Menon, T. & Chakravarti, A. 1 In press. Social Resilience and the Persistence of Diverse Relationships. Positive Psychology of Diversity. Eds. Davidson, Wooten, and Roberts. Invited Contribution.

Menon, T., Smith, N. 2014.*1 Identities in Flux: Cognitive Network Activation in Times of Change. Social Science Research. 45: 117-130. *Both authors contributed equally.

Menon, T., Sheldon, O. J. and Galinsky, A. D. (2014), Barriers to Transforming Hostile Relations: Why Friendly Gestures Can Backfire. Negotiation and Conflict Management Research, 7: 17–37.

Wang, C., Whitson, J., & Menon, T. 2012. Culture and Pattern Perception: American and East Asian Faith in Horoscopes. Social Psychological and Personality Science, 3, 630-638.

Smith, E. B. 1, Menon, T. & Thompson, L. 2012. High and low status groups activate different network structures under job threat. Organization Science. 23: 67-82.

Menon, T., & Phillips, K. W. (2011). Getting even vs. being the odd one out. Cohesion in Even- and Odd-Sized Groups. Organization Science, 22, 738-753.

Menon, T. & Thompson, L. (2010). Managing envy. Harvard Business Review, April.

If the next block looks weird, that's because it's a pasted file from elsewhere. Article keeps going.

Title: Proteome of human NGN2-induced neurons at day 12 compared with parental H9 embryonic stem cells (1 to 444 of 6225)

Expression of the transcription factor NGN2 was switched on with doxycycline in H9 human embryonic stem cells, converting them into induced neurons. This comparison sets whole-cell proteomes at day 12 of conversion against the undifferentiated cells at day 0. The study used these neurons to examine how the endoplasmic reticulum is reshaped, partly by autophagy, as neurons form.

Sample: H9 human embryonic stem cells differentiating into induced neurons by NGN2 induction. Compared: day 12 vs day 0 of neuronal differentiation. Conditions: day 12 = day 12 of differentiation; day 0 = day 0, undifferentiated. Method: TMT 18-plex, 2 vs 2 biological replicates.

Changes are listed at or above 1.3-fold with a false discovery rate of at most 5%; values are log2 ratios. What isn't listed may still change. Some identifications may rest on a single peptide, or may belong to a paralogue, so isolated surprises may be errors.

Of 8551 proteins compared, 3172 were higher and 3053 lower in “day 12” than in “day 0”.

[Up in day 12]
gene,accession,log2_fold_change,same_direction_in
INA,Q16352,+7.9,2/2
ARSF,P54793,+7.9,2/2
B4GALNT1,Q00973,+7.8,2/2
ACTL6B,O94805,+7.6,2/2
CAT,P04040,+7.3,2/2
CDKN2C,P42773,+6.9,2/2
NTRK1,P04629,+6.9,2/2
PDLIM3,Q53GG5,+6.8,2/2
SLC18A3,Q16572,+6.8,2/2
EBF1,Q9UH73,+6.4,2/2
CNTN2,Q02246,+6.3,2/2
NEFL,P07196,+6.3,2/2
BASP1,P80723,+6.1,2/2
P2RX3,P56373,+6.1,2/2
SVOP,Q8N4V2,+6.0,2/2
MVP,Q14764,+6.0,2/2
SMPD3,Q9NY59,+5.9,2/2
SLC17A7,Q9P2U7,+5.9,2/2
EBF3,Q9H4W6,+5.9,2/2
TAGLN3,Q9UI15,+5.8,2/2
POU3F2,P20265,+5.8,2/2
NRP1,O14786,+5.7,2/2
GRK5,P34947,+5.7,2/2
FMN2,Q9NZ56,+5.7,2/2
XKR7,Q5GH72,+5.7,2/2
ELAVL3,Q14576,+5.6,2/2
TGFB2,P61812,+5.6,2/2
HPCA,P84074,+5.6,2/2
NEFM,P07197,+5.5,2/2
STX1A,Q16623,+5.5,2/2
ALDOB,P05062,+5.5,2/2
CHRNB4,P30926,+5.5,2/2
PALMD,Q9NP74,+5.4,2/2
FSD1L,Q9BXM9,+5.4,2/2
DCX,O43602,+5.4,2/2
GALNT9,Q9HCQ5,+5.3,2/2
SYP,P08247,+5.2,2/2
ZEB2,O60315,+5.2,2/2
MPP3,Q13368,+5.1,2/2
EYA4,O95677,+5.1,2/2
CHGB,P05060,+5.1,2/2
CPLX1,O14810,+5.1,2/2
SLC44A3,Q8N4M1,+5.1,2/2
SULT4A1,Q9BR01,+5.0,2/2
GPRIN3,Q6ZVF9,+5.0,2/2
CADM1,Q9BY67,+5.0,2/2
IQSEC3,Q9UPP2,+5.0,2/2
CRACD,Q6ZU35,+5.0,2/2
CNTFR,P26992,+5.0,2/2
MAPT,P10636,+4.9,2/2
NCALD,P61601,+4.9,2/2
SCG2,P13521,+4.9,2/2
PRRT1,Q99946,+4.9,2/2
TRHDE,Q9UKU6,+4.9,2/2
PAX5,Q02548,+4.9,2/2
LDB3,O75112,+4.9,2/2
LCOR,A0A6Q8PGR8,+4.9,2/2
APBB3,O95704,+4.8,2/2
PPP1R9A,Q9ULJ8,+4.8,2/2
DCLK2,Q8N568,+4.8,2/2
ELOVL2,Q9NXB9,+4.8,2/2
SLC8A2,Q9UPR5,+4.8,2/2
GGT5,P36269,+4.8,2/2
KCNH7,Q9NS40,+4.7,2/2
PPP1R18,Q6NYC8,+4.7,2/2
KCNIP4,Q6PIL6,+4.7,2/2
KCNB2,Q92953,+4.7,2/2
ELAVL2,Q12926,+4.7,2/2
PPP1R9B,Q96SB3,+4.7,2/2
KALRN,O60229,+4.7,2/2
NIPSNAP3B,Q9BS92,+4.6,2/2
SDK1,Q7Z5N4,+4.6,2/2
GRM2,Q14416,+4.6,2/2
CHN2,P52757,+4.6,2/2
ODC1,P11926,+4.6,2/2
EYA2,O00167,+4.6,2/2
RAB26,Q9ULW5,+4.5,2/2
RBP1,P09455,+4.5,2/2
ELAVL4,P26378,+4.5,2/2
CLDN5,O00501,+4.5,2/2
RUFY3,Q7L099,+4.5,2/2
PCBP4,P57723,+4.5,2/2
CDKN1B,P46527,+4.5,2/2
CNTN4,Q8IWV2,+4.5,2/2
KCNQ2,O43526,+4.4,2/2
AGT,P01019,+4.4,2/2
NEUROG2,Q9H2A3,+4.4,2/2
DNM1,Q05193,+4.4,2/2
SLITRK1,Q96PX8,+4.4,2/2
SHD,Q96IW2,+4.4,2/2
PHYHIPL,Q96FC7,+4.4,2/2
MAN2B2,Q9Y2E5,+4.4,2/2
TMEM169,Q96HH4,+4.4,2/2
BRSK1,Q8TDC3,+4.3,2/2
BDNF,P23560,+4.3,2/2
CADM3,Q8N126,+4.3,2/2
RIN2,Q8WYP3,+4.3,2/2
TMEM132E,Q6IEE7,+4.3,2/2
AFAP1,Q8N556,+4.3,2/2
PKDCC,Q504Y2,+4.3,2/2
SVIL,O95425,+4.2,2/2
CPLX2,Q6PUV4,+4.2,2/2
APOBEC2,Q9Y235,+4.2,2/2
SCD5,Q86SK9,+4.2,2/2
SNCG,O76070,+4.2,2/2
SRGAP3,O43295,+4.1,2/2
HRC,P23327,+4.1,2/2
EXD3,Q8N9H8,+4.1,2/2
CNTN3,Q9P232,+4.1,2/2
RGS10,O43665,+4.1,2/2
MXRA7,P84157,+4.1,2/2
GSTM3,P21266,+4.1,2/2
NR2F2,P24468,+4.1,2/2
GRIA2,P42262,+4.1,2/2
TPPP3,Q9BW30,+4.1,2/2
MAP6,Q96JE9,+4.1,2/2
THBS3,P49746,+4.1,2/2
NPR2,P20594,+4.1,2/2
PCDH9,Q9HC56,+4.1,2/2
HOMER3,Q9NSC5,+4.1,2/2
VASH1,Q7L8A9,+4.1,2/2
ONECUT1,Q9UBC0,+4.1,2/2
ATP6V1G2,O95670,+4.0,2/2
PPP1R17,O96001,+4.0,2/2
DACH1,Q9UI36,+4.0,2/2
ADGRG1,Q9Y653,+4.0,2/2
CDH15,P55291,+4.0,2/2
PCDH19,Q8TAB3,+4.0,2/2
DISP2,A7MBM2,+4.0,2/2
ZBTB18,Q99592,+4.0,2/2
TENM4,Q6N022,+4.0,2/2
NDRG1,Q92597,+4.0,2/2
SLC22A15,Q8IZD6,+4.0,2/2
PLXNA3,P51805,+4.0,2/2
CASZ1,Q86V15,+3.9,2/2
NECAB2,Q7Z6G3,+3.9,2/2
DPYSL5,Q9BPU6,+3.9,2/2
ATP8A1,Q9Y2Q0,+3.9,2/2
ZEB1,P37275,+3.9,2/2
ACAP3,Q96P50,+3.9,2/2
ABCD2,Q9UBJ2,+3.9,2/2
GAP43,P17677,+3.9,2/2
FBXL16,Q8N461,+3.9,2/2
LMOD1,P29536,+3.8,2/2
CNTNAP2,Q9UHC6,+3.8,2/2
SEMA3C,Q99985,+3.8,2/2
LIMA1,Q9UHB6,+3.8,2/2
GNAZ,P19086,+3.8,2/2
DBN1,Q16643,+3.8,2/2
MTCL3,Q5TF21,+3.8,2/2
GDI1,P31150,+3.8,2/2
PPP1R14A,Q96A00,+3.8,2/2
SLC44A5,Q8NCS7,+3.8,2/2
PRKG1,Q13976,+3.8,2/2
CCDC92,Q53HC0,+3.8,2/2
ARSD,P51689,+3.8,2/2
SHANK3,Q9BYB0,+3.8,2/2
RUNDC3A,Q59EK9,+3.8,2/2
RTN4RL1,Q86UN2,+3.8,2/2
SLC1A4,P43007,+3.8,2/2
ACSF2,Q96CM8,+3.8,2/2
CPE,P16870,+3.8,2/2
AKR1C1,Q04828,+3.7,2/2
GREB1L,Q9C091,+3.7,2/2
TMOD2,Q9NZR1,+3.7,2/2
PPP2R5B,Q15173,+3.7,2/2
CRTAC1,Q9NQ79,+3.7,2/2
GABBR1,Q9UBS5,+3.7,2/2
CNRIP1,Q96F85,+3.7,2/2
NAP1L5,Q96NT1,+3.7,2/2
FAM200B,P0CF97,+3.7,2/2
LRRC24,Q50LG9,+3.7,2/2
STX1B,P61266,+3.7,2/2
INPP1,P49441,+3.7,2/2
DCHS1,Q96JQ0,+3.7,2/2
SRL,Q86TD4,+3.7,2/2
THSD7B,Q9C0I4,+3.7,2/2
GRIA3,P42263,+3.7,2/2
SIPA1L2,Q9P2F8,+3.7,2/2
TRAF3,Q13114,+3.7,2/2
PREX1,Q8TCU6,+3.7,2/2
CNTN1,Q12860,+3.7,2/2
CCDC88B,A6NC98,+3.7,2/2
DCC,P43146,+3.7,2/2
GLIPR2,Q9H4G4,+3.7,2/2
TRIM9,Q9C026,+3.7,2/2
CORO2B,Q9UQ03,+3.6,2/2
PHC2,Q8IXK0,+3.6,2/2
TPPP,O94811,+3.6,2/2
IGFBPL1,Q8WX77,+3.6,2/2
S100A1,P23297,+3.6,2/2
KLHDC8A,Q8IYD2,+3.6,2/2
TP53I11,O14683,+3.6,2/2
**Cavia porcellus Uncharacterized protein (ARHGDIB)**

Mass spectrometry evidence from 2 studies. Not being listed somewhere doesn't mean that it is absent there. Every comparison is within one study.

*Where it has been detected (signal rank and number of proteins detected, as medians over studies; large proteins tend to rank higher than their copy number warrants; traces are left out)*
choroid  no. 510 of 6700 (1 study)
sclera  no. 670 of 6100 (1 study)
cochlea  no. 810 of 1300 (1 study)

-Reprinted in Harvard Business Review On Point: Emotional Intelligence. (Summer 2014).

Menon, T., Sim, J. 1 , Fu, H.Y. , Chiu, C.Y. & Hong, Y.Y. (2010). Blazing the trail versus trailing the group: Culture and perceptions of the leader’s position. Organizational Behavior & Human Decision Processes, 113, 51-61.

Menon, T. & Thompson, L. (2007). Don’t hate me because I’m beautiful: Self-enhancing biases in threat appraisal. Organizational Behavior & Human Decision Processes, 104, 45-60.

Menon, T., Thompson, L., & Choi, H.1 (2006). Tainted Knowledge versus Tempting Knowledge: Why People Avoid Knowledge from Internal Rivals and Seek Knowledge from External Rivals. Management Science, 52, 1129-1144. (Lead Article)

Menon, T & Fu, H.Y. (2005) Culture and control: How independent and interdependent selves experience agency and constraint. In E. A. Mannix, M. A. Neale, & Y. Chen (Eds.), Research on Managing in Teams and Groups (Vol. 9, 21-51). Greenwich, CT: Elsevier Science Press.

Menon, T. & Pfeffer, J. (2003). Valuing Internal versus External Knowledge: Explaining the Preference for Outsiders. Management Science, 49, 497-513.